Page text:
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eading indie Red Production Company was the night’s big winner at the Yorkshire Centre Awards, which were held at the Royal Armouries in Leeds towards the end of June. Red’s hard-hitting police drama Happy Valley picked up a clutch of prizes. The six-part series, which aired on BBC One last year to critical acclaim and strong audiences, won the awards for Filmed in Yorkshire, Writer (for Sally Wainwright), On-­Screen Performance (Sarah Lancashire) and Drama. The long-­serving anchor of BBC One regional news programme Look North, Harry Gration, and the Channel 4 daytime show Countdown were both honoured with RTS Yorkshire Centre Awards. The evening was hosted by Nick Hewer, the current host of Countdown, which has

clocked up more than 30 years on C4. “Once again, the awards reflect just how much skill and talent there is in this region. And, given the quality as well as the quantity of the entries, it’s no surprise that Yorkshire productions across all genres continue to have such a significant impact regionally, nationally and internationally,” said Yorkshire Centre Chair Mike Best. Emma Glasbey from Look North was named Outstanding Journalist. ITV regional show Calendar picked up the News Programme award for its coverage of the sentencing of Will Cornick, the school­boy convicted of ­murdering his teacher Ann Maguire. Calendar’s Vidhi Doshi was named One To Watch. The Miners’ Strike and Me, made by Shiver for ITV, won the Factual Programme prize. The Leeds-based

Harry Gration (right) receives his award from Nick Hewer ­factual entertainment specialist also took the Independent Spirit award. The Factual Series winner was Junior Vets (True North Productions for CBBC). The award for Promotion or Commercial Production went to Roger Keech Productions for When the Tour de France Came to Yorkshire. Children of the Holocaust (Fettle Animation for BBC Learning) took both the Animation and Visual Effects

Paul Harness Photography

BBC drama tops Yorkshire Awards

and the Made in Yorkshire awards. Rocket won the Second Screen Award for the website of C4’s Embarrassing Bodies: Live from the Clinic. The Yorkshire Centre made craft awards to lighting cameraman John Anderson, Look North’s Alistair Candelin (Professional Excellence: Production) and True North Post (Professional Excellence: Post-Production). Matthew Bell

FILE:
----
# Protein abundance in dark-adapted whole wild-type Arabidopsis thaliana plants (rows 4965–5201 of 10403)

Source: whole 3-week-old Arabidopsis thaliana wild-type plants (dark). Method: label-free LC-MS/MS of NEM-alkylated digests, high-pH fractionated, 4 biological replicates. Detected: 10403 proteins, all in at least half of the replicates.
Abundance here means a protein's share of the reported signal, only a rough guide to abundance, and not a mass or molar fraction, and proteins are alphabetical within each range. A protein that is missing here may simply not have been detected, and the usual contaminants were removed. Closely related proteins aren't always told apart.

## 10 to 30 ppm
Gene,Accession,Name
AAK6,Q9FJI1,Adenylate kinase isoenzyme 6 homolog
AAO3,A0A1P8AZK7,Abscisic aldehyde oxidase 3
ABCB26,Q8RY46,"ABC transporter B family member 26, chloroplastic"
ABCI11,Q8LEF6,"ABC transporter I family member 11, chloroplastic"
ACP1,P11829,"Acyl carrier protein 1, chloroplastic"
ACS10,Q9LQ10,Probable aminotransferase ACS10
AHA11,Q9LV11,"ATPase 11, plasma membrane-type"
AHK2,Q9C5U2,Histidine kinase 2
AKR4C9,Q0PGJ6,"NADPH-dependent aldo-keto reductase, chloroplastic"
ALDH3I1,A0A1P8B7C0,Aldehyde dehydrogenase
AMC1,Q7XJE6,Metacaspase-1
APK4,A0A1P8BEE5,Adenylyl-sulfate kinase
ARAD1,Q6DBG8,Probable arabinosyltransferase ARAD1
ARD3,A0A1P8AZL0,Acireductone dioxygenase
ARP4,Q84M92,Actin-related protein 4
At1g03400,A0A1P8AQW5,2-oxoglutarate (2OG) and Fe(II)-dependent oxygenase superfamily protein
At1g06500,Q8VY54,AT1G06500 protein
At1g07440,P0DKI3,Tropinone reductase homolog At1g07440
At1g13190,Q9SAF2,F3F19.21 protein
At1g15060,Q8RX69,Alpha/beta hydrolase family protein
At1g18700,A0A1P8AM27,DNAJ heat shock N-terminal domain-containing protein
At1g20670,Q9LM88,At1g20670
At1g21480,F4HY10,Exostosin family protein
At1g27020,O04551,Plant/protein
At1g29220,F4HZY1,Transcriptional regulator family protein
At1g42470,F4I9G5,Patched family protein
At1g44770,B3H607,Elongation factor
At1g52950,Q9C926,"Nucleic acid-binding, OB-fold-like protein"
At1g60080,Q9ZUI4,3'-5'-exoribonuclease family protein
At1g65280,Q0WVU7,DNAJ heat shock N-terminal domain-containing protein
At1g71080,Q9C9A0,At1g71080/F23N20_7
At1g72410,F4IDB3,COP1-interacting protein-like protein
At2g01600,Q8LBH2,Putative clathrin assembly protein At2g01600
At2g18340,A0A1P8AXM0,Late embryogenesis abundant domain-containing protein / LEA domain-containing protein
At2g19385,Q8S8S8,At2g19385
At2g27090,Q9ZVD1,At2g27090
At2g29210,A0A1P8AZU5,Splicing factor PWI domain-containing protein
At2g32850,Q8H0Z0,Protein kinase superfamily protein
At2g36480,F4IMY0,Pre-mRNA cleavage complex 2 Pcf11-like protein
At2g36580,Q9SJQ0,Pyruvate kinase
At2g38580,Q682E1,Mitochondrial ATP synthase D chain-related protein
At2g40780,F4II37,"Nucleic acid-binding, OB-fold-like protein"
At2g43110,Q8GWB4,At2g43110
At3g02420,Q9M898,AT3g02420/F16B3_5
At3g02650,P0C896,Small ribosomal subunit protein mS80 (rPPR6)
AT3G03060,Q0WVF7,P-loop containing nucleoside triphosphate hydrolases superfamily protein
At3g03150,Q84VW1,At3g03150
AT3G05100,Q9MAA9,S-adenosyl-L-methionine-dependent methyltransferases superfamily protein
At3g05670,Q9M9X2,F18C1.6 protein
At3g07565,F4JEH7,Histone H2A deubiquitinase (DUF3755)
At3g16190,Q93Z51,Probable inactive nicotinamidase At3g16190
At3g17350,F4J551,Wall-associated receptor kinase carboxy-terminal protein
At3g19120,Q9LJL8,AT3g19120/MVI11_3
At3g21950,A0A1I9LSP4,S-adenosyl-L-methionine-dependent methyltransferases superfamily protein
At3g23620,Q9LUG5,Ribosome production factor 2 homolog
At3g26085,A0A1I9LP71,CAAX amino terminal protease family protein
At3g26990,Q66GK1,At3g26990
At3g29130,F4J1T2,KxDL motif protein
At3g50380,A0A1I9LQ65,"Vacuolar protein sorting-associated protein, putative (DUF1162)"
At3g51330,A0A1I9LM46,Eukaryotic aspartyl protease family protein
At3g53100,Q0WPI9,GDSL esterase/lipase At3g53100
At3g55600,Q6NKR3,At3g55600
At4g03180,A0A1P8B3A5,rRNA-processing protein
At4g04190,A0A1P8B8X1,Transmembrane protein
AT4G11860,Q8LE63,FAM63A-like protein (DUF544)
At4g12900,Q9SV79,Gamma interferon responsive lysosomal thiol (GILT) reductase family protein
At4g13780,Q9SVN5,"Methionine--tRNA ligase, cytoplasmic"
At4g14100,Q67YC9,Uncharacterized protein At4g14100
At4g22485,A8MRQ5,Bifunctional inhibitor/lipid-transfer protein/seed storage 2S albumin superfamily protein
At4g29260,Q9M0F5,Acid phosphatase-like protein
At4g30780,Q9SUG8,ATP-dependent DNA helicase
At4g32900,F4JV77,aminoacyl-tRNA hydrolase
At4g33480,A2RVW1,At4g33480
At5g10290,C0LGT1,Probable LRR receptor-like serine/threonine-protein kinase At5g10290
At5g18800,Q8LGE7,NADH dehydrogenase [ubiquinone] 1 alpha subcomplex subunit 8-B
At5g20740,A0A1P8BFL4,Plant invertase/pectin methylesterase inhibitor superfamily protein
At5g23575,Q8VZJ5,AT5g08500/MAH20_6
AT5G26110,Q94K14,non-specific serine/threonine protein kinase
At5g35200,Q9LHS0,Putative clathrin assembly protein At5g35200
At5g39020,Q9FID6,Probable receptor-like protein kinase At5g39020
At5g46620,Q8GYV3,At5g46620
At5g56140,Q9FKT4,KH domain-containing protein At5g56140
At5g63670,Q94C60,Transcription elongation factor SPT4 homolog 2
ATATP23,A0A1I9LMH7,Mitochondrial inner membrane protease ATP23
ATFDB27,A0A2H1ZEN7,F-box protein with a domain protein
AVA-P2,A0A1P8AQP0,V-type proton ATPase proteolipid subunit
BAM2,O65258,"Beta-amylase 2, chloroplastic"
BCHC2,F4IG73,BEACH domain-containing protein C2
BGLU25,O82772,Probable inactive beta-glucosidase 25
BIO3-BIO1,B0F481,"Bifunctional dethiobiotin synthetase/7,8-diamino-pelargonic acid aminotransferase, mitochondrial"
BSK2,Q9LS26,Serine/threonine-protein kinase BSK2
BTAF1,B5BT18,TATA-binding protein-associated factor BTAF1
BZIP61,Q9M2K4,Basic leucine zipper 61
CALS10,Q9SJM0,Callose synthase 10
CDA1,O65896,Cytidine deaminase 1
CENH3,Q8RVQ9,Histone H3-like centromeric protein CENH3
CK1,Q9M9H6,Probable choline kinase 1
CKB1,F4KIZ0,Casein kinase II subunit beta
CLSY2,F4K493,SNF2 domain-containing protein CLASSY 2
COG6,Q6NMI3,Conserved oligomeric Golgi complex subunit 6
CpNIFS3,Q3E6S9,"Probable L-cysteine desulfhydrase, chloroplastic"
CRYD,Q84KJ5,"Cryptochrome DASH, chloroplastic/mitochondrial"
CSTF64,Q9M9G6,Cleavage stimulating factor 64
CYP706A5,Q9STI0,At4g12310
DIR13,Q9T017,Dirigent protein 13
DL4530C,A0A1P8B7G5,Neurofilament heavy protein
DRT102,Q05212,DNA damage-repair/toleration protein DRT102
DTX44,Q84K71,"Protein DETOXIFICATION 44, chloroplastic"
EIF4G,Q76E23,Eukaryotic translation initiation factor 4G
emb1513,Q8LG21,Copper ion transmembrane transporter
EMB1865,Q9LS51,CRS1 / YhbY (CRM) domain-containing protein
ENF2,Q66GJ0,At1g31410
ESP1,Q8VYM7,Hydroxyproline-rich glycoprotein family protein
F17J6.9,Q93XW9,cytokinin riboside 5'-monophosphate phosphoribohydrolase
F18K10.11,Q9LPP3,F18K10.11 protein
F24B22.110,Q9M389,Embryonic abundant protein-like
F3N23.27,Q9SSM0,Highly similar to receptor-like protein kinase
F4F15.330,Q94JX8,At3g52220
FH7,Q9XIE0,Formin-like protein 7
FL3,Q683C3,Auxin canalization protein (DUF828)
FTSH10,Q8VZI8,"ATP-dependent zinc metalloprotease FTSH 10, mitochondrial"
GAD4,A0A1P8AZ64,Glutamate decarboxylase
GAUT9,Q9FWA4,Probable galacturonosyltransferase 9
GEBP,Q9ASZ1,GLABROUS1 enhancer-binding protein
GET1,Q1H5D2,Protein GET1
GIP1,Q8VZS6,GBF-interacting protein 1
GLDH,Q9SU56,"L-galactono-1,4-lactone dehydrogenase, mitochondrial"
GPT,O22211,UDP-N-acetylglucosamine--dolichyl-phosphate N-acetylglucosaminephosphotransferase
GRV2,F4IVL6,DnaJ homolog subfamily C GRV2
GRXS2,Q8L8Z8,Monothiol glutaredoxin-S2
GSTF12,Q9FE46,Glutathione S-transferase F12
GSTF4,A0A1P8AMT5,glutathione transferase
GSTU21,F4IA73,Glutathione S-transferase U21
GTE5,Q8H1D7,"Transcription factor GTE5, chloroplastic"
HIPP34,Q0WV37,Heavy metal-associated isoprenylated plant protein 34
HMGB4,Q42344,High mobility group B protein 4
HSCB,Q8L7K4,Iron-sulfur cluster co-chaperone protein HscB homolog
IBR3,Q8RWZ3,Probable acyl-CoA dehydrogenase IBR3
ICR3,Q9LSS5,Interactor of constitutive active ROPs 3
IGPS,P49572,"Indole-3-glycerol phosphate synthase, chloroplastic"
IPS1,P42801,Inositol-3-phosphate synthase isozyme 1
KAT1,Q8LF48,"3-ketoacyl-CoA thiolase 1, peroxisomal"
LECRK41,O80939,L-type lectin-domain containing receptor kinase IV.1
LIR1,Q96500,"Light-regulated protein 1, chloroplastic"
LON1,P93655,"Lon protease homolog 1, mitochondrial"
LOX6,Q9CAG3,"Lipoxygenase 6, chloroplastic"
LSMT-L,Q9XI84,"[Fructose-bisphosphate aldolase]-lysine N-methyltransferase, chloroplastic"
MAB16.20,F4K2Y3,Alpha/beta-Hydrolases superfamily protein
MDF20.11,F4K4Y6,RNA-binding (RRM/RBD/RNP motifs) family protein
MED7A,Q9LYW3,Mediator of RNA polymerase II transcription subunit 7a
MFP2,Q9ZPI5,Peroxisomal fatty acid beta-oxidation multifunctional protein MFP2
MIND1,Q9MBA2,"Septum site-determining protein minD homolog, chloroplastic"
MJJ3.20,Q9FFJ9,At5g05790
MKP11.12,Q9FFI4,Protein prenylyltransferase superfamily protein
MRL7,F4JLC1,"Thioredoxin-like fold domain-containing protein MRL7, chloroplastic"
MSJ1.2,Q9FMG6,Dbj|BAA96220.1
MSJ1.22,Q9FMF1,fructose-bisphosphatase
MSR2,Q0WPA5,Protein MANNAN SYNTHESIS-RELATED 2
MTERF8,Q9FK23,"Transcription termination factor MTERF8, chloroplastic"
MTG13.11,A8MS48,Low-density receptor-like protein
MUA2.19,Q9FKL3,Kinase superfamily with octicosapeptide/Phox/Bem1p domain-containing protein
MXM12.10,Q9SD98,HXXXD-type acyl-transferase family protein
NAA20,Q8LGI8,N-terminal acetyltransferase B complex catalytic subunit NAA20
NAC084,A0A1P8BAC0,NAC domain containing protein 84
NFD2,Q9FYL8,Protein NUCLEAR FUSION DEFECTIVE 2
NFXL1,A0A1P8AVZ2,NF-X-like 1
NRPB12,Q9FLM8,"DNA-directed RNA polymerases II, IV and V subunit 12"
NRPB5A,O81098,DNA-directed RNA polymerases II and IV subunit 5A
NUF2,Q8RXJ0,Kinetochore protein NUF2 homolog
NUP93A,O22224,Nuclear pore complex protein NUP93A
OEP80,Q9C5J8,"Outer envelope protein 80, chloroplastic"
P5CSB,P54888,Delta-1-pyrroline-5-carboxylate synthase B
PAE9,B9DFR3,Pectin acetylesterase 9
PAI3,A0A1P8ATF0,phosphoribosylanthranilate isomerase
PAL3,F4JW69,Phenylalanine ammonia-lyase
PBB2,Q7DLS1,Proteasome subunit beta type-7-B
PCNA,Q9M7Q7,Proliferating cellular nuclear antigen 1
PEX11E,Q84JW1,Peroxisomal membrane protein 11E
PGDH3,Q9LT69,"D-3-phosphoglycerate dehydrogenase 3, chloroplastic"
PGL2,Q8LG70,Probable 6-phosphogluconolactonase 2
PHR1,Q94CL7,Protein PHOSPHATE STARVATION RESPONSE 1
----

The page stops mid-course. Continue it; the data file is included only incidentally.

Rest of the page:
Thames Valley's daredevil drone Skypower drone in flight n Thames Valley hosted a display of drone technology in July at Pincents Manor, featuring daring fly-past stunts from Skypower’s Russell Cleaver, who guided a drone to hover in front of, and then fly towards, a setting sun.

Aerial-filming specialist Skypower provided a wirecam system, typically used above sports stadia, and two drones for the display, although the larger, six-rotor Hexacopter proved too difficult to handle in the wind. The lightweight, four-rotor Quadcopter was launched and reached a height of more than 100m. Cleaver and Neil Willis operated the drone; one piloted the craft while the other operated the 4K camera mounted on a gimbal.

Television September 2015

The drone proved its stability in the gusty wind and, with the help of GPS, was able to return home automatically and land almost exactly where it took off. Cleaver flew the drone out to its 500-metre limit and then back directly towards the Centre members at a speed approaching 90kph. He also performed a pirouette with the drone, completing a circuit of the field while spinning on its axis. An unmanned airborne

command-and-control vehicle, one of a pair designed and custom-built for the University of Southampton by Broadcast Networks, was brought to the display by the company’s Ian Davis, Phil Keeling and Tom Haye. The vehicle provides command-and-control facilities for a range of international airborne research missions, including pollution monitoring, weather prediction and civil aviation. Julian Knight and Geoff Love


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